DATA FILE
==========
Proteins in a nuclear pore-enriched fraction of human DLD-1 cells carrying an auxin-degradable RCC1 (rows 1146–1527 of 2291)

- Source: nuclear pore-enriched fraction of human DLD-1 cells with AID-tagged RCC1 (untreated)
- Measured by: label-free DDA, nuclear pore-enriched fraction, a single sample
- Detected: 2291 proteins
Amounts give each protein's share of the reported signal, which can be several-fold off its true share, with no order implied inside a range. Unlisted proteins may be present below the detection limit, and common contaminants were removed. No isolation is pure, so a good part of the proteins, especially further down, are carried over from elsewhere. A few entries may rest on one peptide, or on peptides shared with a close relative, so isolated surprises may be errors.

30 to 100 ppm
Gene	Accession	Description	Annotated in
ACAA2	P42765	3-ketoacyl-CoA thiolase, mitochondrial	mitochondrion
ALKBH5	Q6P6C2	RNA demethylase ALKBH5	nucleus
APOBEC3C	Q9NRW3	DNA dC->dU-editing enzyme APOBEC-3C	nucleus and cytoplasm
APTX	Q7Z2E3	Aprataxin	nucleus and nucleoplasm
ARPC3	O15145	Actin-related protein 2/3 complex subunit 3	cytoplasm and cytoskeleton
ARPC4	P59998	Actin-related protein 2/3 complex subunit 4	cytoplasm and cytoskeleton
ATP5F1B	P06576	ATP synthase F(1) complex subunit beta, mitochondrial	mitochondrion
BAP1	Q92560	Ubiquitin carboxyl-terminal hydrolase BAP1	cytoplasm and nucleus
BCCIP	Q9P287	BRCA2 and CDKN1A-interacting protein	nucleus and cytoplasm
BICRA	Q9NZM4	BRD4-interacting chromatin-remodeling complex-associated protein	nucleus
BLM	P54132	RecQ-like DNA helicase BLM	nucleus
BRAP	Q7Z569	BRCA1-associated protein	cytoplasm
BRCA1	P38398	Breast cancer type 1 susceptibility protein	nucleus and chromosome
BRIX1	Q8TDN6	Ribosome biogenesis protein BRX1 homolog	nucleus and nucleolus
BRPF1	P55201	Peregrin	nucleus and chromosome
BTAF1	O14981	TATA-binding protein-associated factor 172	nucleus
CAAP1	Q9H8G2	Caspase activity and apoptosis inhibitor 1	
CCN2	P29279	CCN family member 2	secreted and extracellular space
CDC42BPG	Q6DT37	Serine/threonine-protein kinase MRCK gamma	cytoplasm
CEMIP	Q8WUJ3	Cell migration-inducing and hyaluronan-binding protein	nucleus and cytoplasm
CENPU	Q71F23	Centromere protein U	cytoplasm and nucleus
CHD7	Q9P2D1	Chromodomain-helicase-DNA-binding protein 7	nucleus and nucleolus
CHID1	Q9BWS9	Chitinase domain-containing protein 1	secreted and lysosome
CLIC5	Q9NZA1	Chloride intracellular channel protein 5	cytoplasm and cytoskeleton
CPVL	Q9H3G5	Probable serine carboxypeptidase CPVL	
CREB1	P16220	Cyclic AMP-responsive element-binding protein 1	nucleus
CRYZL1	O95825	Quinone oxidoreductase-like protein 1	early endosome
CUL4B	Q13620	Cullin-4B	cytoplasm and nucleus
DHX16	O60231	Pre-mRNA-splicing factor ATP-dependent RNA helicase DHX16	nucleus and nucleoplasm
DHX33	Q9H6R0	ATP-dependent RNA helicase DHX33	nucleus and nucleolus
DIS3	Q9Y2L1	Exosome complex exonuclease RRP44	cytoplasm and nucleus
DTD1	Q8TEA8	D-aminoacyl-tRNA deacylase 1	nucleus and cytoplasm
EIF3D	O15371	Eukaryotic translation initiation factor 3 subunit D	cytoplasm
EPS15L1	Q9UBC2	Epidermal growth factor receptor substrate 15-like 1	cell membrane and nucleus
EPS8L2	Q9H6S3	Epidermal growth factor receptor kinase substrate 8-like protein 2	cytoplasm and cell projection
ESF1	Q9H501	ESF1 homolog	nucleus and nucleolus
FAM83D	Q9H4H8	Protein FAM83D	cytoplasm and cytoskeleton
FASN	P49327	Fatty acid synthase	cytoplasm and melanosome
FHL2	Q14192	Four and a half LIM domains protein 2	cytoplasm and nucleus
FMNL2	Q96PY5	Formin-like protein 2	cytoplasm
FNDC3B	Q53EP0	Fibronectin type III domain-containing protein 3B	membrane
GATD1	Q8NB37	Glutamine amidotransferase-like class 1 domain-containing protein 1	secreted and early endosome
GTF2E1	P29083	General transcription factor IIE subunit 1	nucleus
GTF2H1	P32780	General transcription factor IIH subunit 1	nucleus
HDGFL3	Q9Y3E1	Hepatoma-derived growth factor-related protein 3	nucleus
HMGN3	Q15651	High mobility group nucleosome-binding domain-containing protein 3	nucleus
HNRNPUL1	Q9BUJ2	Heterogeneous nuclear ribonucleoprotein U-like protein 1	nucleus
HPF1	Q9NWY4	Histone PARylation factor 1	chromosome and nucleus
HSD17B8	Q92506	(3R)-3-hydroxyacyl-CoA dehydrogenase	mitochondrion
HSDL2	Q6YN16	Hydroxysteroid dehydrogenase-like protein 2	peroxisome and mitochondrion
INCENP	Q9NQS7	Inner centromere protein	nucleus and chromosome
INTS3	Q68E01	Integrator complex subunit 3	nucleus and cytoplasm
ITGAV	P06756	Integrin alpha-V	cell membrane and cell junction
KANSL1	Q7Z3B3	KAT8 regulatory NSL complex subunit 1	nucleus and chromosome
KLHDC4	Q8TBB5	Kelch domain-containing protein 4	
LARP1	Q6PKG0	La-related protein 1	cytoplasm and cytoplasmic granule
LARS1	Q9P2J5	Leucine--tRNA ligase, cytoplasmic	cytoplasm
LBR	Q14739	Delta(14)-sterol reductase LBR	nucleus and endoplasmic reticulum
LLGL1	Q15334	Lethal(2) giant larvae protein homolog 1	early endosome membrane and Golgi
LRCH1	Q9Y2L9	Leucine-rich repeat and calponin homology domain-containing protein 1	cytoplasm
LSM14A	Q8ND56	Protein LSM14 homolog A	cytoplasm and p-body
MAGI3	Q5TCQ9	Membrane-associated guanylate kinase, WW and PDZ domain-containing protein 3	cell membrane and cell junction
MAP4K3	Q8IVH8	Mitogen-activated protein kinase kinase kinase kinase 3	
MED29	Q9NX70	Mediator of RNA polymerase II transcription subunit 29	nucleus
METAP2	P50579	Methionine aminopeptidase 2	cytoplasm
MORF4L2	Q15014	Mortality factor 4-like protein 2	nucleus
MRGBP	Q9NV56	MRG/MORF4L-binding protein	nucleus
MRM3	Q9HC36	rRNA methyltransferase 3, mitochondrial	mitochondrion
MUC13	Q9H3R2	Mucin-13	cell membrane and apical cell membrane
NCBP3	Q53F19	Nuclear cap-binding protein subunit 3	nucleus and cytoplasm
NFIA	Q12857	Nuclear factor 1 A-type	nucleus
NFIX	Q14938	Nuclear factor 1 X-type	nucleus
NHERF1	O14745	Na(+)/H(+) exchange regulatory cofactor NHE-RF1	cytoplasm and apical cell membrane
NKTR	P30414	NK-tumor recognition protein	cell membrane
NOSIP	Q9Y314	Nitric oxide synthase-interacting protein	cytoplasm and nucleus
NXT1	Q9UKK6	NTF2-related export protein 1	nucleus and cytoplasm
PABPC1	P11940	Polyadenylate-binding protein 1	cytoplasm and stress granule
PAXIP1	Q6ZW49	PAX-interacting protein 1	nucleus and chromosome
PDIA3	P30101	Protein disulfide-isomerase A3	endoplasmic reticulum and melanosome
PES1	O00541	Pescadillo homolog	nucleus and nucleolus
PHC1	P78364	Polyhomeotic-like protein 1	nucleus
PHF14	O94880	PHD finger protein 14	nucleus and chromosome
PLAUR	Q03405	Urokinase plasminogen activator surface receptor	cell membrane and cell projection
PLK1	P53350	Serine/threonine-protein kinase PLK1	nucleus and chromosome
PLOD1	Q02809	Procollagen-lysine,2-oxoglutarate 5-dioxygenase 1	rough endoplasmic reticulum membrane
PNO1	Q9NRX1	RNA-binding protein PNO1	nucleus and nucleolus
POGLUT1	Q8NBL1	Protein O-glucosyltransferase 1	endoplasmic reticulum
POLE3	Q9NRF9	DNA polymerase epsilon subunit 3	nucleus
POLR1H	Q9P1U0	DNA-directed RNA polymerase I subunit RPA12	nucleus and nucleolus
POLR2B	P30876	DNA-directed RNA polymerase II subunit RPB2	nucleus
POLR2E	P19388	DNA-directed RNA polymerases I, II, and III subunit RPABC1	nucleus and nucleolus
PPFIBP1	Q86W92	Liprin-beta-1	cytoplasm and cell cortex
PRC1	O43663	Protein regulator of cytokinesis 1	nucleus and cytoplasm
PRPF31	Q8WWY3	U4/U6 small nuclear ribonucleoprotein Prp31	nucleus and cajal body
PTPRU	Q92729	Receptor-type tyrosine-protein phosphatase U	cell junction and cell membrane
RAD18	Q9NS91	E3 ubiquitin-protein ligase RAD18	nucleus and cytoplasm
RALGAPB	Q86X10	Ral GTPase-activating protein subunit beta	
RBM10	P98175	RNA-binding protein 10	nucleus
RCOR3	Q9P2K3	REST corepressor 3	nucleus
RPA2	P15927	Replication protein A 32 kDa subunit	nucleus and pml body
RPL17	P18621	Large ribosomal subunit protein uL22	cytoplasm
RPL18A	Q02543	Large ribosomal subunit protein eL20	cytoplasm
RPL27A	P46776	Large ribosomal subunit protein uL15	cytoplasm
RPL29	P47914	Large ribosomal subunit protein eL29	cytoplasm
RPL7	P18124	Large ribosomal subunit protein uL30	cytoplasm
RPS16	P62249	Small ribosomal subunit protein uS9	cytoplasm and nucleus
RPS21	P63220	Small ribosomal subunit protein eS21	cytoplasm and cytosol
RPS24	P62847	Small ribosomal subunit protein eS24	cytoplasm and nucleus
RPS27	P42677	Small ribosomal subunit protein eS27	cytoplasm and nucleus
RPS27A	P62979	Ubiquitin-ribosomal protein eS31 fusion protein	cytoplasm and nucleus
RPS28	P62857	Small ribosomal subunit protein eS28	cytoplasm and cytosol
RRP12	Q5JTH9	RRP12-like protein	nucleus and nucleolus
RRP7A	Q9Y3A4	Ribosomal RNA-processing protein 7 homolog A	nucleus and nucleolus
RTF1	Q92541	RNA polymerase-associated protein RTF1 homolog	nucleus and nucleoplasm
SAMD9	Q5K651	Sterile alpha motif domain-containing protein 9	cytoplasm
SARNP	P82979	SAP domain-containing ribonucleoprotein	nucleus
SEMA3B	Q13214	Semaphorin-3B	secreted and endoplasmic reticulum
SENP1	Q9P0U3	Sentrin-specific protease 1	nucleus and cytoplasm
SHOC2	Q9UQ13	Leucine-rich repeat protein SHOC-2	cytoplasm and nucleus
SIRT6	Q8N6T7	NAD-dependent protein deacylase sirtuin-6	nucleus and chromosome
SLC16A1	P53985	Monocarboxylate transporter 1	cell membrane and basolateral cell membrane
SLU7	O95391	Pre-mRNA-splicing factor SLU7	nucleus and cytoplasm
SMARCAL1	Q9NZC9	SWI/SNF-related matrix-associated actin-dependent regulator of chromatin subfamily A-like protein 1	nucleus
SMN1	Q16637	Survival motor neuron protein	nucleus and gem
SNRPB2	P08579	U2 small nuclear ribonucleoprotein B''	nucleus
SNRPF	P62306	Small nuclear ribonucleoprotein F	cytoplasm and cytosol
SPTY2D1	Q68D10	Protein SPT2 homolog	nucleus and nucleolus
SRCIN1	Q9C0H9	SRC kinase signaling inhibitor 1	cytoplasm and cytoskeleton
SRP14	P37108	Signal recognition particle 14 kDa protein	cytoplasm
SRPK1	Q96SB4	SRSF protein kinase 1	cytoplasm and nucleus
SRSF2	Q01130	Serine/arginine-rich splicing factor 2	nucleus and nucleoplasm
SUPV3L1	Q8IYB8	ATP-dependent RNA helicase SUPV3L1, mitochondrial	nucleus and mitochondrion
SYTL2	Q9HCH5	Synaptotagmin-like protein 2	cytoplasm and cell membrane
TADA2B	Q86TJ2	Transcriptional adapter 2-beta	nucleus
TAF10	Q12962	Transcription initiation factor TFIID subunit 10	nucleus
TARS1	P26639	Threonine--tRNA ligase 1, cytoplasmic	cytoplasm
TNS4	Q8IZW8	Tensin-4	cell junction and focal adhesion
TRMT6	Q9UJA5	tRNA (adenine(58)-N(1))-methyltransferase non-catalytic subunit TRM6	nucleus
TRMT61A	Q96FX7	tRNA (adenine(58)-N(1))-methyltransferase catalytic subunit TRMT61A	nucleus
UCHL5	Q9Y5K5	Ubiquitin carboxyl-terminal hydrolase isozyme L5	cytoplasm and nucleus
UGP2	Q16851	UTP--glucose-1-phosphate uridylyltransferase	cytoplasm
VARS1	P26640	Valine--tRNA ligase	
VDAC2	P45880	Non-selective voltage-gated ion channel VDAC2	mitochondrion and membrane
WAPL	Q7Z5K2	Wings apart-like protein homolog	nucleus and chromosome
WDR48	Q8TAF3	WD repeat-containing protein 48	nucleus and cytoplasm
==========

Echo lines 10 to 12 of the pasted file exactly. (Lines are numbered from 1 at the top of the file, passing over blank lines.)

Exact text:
APOBEC3C	Q9NRW3	DNA dC->dU-editing enzyme APOBEC-3C	nucleus and cytoplasm
APTX	Q7Z2E3	Aprataxin	nucleus and nucleoplasm
ARPC3	O15145	Actin-related protein 2/3 complex subunit 3	cytoplasm and cytoskeleton